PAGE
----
Thought of the Day: Blogrolls, and why social networks fail

There has been some discussion of blogrolls among bloggers this week. In case you are reading via a newsreader or haven’t heard the term before, a blogroll is a list of links to other blogs. Most blog templates have room for them in one of the margins.

Now, I know of several different strategies for blogrolls:

  1. Social climbing. Link to blogs where you want to impress the owner. Who knows, maybe they’ll notice you worshipping them from afar.
  2. Can’t say no. Link to anyone who asks, but only if they ask.
  3. Tit for Tat. Link to people who link to you. If they remove you, you remove them too. (This can involve some emails at the start, to inform the person of your strategy.)
  4. Blogroll is content. Treat the blogroll as part of your blog’s content and link only to blogs that you think your readers will enjoy.
  5. Unrestricted content. Link to any active blog you find that’s roughly relevant. You’ll find that people who are trying to encourage new bloggers will tend to do this.
  6. Aide Memoir. The blogroll is purely for the blogger’s benefit, to remind you of which blogs you like to read regularly.
  7. Slacker blogroll. This is where you add links for whatever reason but forget to update the blogroll much so it’s usually out of date.
  8. Friends and guildies only. Link only to the blogs of people you know (either in real life or virtually).

I started with a mixture here. I think Larisa’s was the first blog on my roll and I was stunned when she left a nice message to say thank you and to wish me luck with the new blog. (She’s awesome like that.) Then there are a few friend/guildie blogs, but mostly I stick with blogs that I think readers might like, and they’ll tend to be thematically consistent. (ie. if you like my blog, you might like these too.)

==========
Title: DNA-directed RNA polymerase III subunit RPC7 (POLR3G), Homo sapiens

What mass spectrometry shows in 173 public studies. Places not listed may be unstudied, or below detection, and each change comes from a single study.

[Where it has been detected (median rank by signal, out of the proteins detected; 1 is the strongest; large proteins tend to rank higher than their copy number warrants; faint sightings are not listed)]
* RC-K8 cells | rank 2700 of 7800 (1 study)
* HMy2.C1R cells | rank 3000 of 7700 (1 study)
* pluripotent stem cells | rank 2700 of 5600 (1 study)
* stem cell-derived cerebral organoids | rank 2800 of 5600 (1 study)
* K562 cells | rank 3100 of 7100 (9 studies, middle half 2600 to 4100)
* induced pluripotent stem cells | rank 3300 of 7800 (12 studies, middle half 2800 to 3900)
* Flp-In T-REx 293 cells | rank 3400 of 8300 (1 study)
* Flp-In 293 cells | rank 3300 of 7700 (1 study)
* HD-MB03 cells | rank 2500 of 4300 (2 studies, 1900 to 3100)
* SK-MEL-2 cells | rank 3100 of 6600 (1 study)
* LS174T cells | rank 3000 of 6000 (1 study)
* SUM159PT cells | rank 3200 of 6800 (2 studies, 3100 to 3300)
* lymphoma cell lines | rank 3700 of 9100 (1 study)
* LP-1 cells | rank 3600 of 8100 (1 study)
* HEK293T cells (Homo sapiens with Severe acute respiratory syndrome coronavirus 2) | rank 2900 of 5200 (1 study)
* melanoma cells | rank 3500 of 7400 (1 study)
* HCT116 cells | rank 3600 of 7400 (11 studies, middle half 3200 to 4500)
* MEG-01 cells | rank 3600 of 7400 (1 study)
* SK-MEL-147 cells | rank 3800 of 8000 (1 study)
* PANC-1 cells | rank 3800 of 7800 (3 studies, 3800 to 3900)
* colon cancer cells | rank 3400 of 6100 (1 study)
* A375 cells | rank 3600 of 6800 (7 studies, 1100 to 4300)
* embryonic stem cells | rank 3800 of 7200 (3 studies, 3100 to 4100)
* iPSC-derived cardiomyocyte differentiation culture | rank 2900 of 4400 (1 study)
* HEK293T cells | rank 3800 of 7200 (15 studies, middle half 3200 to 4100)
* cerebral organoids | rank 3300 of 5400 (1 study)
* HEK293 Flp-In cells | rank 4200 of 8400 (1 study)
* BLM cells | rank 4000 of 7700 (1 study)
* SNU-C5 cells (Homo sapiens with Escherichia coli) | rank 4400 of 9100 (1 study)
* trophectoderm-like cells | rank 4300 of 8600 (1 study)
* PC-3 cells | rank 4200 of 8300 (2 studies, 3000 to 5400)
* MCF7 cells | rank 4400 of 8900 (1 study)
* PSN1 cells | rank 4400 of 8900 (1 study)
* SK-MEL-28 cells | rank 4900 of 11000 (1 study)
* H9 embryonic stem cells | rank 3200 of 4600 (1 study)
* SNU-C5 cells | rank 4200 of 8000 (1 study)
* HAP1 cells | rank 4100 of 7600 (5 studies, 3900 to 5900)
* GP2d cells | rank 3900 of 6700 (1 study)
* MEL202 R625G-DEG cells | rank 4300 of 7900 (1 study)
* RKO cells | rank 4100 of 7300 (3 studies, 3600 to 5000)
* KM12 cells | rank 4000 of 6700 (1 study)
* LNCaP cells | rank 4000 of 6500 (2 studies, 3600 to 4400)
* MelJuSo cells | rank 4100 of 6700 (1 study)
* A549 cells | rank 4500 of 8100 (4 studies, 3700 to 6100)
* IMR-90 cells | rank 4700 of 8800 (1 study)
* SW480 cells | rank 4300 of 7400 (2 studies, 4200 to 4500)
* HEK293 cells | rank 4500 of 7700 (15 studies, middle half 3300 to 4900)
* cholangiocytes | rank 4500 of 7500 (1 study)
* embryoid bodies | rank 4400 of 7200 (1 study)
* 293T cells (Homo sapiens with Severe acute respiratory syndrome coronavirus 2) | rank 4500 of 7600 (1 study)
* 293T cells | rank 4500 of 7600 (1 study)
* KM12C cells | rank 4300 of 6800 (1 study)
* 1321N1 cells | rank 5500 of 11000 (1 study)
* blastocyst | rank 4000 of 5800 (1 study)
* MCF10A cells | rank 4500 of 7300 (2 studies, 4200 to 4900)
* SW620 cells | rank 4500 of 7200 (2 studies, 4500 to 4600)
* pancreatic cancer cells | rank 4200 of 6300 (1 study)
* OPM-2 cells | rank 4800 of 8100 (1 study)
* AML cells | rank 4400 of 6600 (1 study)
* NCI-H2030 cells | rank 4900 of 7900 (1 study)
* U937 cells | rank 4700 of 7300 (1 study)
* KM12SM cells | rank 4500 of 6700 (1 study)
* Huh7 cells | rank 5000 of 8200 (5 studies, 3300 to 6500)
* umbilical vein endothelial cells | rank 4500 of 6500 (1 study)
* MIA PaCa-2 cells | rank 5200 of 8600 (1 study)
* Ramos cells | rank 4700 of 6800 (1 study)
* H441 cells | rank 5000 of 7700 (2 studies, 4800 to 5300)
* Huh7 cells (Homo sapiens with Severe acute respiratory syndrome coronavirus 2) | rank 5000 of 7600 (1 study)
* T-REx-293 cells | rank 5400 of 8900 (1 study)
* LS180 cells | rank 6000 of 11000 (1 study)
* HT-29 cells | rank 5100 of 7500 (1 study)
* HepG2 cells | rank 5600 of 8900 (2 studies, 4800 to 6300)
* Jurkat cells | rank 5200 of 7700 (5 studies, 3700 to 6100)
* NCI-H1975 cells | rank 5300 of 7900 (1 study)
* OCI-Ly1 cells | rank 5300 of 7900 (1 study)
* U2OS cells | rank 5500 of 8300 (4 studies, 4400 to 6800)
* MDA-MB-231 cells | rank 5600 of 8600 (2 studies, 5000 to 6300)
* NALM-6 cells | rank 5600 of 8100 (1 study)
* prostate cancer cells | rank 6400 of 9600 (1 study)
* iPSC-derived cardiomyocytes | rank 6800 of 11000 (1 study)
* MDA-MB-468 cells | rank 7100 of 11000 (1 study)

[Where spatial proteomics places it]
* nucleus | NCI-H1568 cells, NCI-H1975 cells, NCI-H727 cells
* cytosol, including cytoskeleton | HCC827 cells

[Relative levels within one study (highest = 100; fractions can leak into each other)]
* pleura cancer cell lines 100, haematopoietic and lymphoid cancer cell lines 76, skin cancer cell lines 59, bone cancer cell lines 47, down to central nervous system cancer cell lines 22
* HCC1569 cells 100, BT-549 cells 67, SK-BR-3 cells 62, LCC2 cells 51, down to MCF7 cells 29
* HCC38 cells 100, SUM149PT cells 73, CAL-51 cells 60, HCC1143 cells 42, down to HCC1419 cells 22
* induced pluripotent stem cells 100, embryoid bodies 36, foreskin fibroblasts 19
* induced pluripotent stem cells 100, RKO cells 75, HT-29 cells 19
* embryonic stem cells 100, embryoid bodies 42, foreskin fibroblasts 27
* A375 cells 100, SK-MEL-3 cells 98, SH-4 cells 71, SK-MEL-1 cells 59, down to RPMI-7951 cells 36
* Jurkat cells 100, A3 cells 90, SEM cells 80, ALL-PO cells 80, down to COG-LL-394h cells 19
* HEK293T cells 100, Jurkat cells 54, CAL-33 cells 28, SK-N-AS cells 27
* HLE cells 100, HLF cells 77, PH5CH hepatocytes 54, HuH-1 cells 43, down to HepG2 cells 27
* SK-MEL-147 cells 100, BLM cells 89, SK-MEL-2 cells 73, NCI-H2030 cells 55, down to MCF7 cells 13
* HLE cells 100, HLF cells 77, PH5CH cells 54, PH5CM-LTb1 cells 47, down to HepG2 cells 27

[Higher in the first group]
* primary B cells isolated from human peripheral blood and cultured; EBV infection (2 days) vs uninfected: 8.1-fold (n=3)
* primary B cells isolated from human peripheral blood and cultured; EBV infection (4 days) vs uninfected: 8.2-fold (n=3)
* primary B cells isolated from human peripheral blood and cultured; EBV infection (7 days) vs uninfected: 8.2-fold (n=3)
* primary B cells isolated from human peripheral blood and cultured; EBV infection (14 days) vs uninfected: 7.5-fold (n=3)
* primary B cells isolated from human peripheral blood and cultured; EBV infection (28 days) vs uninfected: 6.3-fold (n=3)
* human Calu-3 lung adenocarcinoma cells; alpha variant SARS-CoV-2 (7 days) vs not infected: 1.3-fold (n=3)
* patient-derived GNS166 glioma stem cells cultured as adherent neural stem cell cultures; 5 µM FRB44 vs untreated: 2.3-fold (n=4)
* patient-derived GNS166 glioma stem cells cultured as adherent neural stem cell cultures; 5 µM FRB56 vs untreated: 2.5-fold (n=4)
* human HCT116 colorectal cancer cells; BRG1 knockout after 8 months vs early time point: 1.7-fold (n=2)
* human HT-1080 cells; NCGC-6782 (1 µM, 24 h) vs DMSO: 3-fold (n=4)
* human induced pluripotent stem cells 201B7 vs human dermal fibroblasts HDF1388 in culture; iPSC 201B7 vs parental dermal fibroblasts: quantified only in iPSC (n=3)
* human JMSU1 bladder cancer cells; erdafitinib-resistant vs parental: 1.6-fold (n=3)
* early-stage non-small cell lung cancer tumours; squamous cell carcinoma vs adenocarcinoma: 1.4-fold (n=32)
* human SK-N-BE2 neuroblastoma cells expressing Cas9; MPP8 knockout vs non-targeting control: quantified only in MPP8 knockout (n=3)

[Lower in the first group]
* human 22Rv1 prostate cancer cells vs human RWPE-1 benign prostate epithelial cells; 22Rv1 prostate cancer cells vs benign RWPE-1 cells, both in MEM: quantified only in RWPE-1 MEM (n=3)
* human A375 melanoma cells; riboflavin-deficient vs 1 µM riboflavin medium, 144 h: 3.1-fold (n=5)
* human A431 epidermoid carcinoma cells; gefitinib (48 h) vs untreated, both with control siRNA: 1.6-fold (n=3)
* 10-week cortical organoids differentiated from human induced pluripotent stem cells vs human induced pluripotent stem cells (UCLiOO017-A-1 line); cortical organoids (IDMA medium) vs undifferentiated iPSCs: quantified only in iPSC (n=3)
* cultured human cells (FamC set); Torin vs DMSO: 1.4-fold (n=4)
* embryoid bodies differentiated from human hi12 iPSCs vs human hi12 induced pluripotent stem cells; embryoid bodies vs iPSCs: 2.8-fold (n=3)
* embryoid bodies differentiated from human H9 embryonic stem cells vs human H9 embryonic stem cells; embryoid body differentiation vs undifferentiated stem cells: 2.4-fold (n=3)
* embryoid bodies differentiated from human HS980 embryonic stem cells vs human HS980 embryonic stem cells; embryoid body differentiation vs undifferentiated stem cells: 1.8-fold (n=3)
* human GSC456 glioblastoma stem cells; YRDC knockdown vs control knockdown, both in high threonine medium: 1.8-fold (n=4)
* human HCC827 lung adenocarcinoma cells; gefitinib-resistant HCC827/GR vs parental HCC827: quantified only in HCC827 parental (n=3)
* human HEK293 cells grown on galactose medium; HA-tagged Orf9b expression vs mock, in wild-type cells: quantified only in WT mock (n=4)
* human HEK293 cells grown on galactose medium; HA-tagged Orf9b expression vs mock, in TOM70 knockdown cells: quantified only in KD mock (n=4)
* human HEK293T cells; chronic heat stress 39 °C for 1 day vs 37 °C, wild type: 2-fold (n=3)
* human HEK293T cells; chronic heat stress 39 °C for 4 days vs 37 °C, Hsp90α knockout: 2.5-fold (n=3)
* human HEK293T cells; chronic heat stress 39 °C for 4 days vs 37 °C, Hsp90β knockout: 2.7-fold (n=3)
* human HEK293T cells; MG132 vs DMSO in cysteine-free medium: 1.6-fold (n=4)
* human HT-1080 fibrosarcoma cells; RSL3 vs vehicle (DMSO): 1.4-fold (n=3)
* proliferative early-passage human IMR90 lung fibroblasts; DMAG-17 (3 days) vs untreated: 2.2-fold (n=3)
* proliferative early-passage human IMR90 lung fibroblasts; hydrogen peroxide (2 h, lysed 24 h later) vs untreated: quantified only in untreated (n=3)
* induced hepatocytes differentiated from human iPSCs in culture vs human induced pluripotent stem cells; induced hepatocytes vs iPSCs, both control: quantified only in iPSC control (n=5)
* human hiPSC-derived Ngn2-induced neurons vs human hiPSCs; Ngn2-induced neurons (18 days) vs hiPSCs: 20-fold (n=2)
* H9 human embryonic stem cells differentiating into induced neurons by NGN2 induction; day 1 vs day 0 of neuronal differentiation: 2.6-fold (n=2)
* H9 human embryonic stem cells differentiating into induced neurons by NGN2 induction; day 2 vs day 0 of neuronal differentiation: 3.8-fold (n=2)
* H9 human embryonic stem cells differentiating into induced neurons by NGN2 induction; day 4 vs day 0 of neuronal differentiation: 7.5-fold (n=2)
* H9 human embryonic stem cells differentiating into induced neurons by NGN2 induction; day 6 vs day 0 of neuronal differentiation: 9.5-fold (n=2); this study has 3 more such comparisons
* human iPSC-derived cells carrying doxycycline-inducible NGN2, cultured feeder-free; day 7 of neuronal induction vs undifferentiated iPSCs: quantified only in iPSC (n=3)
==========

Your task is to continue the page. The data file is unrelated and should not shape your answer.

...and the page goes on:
So there are some awesome blogs I skip. I don’t usually link to single-class blogs unless I think the writer addresses wider issues also, for example.

I’m also a slacker and don’t update or prune as often as I should. By all means drop me a note if you’d like to be on the roll – I don’t promise it will happen, but it won’t be personal either way. I don’t actually think all that many people check the blogroll but … yeah.

Gevlon took the opportunity while discussing blogrolls to have a pop at socials – people who add blogs to their roll for purely social reasons. So that adds another strategy: Link to people you like or want to like you. And I think this also goes a long way to explaining why social networks fail quality-wise after getting above a certain size.

There is an assumption in social networking that people will choose which information to share wisely, after all, you want to impress your friends with your cool links, not embarrass yourself. Right? You want that blogroll to be useful and for people to think, “Wow, Spinks must be awesome. All her links are amazing!” This does tend to be the case in smaller communities where people are trying to impress with good information.

But as the network gets larger, a lot of people use their links  to share their personality with the world, and impress everyone by the amount of friends they have. “Hey guys, everyone on my blogroll is my BFF and if you aren’t then you aren’t one of the cool crowd!!.” That’s the 9th strategy, and it tends to swamp the rest.